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Reproductive Health Declines as Chemicals Exposure Increases

Catherine McDiarmid-Watt | Thursday, July 19, 2018 | 0 comments

Image: Reproductive Health Declines as Chemicals Exposure IncreasesTroubling national trends show increases in reproductive health problems as the widespread use of certain chemicals has increased dramatically.

A new analysis of available data makes several recommendations for U.S. chemicals policy to address the growing health concerns and potential links to toxic chemicals.

Among the recommendations is a call for greater public disclosure of chemical safety information, increased federal research on safer chemical substitutes, and removing political influence from assessments of chemical safety.

The analysis, Reproductive Roulette, produced by the Center for American Progress (CAP), draws on numerous scientific studies that show a clear degradation over the last several decades in both male and female adult reproductive health nationwide, as well as more developmental problems among young children.

At the same time that the nation's reproductive health has deteriorated, the number and amount of potentially harmful chemicals have exploded, as has Americans' exposure to such chemicals. The report cites scientific studies identifying linkages between exposure to chemicals and the reproductive disorders that are on the rise.

Despite these studies, more information is needed about the amounts of chemicals people are exposed to and how combinations of chemicals impact a person's health, especially developing fetuses and children, according to the report.

Read more: Reproductive Health Declines as Chemical Exposure Increases

Image: What to Do When You Can't Get Pregnant: The Complete Guide to All the Technologies for Couples Facing Fertility Problems, by Daniel A. Potter and Jennifer S. Hanin. Publisher: Da Capo Press (June 7, 2005)What to Do When You Can't Get Pregnant: The Complete Guide to All the Technologies for Couples Facing Fertility Problems
by Daniel A. Potter and Jennifer S. Hanin

-- Infertility can be a couple's biggest nightmare, and for many of them, technology is the only place to turn for a chance at successfully conceiving their own child.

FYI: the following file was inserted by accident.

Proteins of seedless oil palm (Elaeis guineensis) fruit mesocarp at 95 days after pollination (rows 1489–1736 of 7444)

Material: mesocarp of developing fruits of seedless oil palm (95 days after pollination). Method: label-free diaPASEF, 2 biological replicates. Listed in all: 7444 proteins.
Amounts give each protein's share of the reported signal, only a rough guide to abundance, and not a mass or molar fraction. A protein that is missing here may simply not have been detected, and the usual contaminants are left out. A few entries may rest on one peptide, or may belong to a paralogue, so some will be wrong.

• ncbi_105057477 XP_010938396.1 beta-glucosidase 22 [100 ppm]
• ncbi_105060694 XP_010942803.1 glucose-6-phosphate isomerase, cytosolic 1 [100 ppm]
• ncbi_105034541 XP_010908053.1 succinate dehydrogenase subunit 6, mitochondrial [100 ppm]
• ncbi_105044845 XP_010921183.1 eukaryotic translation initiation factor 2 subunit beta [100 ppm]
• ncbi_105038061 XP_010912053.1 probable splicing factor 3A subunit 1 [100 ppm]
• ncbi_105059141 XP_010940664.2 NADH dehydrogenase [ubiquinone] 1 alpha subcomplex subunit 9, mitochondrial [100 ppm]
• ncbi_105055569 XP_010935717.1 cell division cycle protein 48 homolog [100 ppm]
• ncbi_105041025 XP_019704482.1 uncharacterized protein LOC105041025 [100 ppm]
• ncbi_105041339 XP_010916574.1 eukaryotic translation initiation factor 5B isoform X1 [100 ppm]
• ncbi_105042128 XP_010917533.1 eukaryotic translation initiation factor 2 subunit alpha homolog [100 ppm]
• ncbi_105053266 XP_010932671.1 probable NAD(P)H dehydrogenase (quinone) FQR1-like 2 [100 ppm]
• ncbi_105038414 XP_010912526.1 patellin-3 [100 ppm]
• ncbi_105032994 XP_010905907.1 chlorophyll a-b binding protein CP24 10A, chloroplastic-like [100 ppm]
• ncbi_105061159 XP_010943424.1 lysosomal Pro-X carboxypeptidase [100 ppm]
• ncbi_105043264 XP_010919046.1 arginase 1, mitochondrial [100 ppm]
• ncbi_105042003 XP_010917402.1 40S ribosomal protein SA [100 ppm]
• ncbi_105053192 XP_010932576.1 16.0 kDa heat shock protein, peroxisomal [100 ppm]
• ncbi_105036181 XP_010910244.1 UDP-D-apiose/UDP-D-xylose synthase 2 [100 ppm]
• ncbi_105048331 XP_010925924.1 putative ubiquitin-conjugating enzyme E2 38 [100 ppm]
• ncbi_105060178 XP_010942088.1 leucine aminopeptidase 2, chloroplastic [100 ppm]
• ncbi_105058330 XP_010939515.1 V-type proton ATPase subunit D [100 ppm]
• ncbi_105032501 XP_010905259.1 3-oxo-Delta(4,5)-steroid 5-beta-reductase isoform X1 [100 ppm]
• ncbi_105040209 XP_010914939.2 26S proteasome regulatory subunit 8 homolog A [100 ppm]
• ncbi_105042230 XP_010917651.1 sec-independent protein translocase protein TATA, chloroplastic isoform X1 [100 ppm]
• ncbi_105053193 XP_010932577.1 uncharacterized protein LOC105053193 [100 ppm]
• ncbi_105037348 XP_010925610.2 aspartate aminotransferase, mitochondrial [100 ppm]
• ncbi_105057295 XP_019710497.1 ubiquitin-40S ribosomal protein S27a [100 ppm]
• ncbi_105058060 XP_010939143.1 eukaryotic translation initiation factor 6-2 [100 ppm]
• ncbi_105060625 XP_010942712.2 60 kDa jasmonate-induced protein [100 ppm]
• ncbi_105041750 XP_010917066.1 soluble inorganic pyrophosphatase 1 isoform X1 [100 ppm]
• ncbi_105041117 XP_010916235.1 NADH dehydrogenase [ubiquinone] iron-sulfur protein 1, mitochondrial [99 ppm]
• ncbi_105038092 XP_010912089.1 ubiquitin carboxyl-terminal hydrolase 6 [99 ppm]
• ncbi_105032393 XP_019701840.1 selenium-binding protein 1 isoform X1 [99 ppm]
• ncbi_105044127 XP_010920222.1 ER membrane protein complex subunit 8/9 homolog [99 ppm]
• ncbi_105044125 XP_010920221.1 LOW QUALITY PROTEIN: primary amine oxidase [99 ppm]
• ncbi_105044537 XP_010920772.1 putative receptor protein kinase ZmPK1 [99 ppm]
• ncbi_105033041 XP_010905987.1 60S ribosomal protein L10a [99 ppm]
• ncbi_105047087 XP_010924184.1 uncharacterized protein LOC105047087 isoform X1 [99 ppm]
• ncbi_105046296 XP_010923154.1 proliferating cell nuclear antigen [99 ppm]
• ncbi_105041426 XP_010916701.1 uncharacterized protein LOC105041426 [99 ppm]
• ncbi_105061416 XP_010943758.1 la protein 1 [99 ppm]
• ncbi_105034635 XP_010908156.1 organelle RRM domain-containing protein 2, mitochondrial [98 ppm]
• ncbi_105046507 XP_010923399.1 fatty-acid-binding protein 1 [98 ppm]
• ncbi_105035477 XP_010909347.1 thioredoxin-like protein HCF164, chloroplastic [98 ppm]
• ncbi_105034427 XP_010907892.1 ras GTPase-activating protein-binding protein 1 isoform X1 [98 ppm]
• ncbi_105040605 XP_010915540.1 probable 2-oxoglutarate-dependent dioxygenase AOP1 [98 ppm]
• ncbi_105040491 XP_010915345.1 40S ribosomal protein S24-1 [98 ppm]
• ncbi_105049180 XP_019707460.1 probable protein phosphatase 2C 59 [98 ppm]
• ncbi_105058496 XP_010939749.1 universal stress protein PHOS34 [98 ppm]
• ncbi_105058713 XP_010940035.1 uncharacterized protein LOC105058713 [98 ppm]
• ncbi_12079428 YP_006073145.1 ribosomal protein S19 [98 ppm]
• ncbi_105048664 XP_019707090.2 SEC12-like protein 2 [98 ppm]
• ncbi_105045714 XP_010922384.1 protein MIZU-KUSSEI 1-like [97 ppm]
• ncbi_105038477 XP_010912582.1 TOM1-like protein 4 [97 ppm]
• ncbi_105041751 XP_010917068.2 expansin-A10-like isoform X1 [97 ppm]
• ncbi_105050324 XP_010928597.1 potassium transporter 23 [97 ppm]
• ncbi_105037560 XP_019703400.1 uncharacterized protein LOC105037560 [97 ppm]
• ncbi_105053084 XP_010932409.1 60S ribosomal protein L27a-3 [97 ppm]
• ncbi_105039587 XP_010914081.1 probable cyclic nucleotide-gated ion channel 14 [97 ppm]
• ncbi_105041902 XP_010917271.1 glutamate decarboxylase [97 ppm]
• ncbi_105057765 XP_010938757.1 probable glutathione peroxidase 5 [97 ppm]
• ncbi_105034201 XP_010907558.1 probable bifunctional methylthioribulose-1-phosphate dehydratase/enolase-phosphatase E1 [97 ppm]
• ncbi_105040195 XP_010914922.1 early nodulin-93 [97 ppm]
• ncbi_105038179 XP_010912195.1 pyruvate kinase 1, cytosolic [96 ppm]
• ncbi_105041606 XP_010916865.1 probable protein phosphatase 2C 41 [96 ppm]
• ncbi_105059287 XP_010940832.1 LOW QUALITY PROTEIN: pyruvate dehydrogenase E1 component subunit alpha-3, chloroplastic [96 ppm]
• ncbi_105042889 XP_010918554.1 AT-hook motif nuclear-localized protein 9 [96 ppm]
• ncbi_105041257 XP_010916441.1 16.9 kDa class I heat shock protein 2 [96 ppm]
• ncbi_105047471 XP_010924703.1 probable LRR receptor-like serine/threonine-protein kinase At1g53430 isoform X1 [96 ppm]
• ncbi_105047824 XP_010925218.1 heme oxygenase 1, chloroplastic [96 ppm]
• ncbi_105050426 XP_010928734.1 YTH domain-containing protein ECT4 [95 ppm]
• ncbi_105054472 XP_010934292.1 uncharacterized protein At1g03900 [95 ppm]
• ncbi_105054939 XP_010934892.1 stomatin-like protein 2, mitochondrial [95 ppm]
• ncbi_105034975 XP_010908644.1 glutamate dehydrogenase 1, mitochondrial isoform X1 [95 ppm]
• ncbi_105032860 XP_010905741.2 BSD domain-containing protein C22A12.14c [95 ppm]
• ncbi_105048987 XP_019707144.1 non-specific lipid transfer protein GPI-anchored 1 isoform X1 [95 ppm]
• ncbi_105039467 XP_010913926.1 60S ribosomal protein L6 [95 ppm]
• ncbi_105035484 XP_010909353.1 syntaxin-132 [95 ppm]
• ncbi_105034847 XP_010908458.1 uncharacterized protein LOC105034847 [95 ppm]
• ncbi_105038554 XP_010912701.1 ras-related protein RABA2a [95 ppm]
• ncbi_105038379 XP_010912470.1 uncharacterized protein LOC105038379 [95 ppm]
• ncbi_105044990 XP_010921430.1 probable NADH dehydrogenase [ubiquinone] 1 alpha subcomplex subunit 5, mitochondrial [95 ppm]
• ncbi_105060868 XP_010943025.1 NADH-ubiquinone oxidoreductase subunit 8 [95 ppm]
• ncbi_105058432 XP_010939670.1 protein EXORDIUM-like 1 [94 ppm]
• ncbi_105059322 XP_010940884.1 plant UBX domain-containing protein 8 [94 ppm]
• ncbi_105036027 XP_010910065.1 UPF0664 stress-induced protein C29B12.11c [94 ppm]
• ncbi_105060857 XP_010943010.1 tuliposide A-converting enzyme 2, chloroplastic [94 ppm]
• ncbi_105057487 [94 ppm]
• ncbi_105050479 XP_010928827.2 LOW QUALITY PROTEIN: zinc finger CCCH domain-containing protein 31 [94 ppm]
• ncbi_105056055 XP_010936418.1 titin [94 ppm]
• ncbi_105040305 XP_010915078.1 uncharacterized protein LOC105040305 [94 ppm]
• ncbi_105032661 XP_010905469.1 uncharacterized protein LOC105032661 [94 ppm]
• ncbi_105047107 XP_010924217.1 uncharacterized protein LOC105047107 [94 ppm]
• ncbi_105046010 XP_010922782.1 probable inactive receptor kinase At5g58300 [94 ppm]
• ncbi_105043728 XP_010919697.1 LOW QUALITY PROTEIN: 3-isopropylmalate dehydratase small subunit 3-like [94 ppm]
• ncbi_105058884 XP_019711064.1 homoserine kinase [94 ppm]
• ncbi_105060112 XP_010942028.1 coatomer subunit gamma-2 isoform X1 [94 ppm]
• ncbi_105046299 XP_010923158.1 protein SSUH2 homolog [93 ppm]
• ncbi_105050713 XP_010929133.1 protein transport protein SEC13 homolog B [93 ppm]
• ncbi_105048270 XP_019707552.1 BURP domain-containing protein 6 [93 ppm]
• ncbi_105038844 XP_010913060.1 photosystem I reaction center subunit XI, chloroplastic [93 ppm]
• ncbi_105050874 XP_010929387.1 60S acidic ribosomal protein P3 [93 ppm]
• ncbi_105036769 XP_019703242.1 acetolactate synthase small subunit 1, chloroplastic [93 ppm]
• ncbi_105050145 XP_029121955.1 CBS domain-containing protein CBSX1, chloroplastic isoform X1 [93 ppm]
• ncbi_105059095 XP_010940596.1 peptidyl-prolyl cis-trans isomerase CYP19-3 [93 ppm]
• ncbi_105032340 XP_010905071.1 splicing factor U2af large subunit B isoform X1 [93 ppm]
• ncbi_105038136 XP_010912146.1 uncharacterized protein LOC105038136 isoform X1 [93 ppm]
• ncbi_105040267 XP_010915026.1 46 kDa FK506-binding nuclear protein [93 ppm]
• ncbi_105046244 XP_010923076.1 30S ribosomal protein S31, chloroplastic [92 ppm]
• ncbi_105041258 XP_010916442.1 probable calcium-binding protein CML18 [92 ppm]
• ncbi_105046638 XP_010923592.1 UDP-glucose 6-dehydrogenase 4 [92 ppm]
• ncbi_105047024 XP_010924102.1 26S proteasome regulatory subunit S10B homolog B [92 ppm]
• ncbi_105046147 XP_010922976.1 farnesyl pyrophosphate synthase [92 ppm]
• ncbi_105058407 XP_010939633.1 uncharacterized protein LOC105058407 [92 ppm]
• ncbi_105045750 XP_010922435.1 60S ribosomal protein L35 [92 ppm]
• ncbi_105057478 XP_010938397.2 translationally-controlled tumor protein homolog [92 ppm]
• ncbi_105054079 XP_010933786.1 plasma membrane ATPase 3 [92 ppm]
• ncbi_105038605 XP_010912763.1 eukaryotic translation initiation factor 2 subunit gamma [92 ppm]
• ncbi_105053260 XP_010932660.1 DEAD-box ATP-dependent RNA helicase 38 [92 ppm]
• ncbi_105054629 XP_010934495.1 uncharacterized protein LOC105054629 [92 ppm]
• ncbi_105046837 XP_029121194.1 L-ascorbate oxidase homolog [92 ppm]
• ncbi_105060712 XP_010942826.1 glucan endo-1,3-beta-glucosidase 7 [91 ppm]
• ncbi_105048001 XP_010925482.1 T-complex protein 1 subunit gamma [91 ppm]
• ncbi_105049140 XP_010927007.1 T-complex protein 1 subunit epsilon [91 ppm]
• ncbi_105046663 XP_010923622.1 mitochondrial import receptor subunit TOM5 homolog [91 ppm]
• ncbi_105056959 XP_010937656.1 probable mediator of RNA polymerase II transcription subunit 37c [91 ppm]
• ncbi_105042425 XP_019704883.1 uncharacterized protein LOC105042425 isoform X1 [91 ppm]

In What to Do When You Can't Get Pregnant, world-renowned fertility expert Dr. Daniel A. Potter and Jennifer S. Hanin—a journalist who conceived twin girls through in vitro fertilization — walk readers step-by-step through the intricate process of having a baby using the latest technologies, sharing insider information on all possible procedures, how to choose the right doctor, what questions to ask, and how to live a healthy fertile lifestyle to increase the chances of success.

For the first time, readers will have access to detailed information on the very latest scientific advances in the field, including pre-screening for genetic diseases, gender-choosing, and pre-selecting desirable traits for children.

Image: Buy Now on Amazon.comPaperback: 288 pages
Click to order/for more info: What to Do When You Can't Get Pregnant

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About Catherine: I am mom to three grown sons, two grandchildren and two rescue dogs. After years of raising my boys as a single mom, I remarried a wonderful man who had never had a child of his own. Unexpectedly, I found myself pregnant at 49!
Sadly we lost that precious baby at 8 weeks, and decided to try again. Five more losses, turned down for donor egg, foster care and adoption due to my age and losses - we have accepted that there will be no more babies in our house.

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